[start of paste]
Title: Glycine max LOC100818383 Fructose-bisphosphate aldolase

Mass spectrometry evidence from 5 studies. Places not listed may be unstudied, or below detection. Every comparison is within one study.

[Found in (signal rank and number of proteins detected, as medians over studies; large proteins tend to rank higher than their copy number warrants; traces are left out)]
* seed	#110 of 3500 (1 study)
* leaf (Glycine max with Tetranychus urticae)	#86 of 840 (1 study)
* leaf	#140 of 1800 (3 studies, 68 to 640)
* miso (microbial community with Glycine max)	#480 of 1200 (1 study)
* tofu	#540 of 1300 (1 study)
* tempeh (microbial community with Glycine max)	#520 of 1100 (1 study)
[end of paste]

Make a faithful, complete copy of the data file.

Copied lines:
Title: Glycine max LOC100818383 Fructose-bisphosphate aldolase

Mass spectrometry evidence from 5 studies. Places not listed may be unstudied, or below detection. Every comparison is within one study.

[Found in (signal rank and number of proteins detected, as medians over studies; large proteins tend to rank higher than their copy number warrants; traces are left out)]
* seed	#110 of 3500 (1 study)
* leaf (Glycine max with Tetranychus urticae)	#86 of 840 (1 study)
* leaf	#140 of 1800 (3 studies, 68 to 640)
* miso (microbial community with Glycine max)	#480 of 1200 (1 study)
* tofu	#540 of 1300 (1 study)
* tempeh (microbial community with Glycine max)	#520 of 1100 (1 study)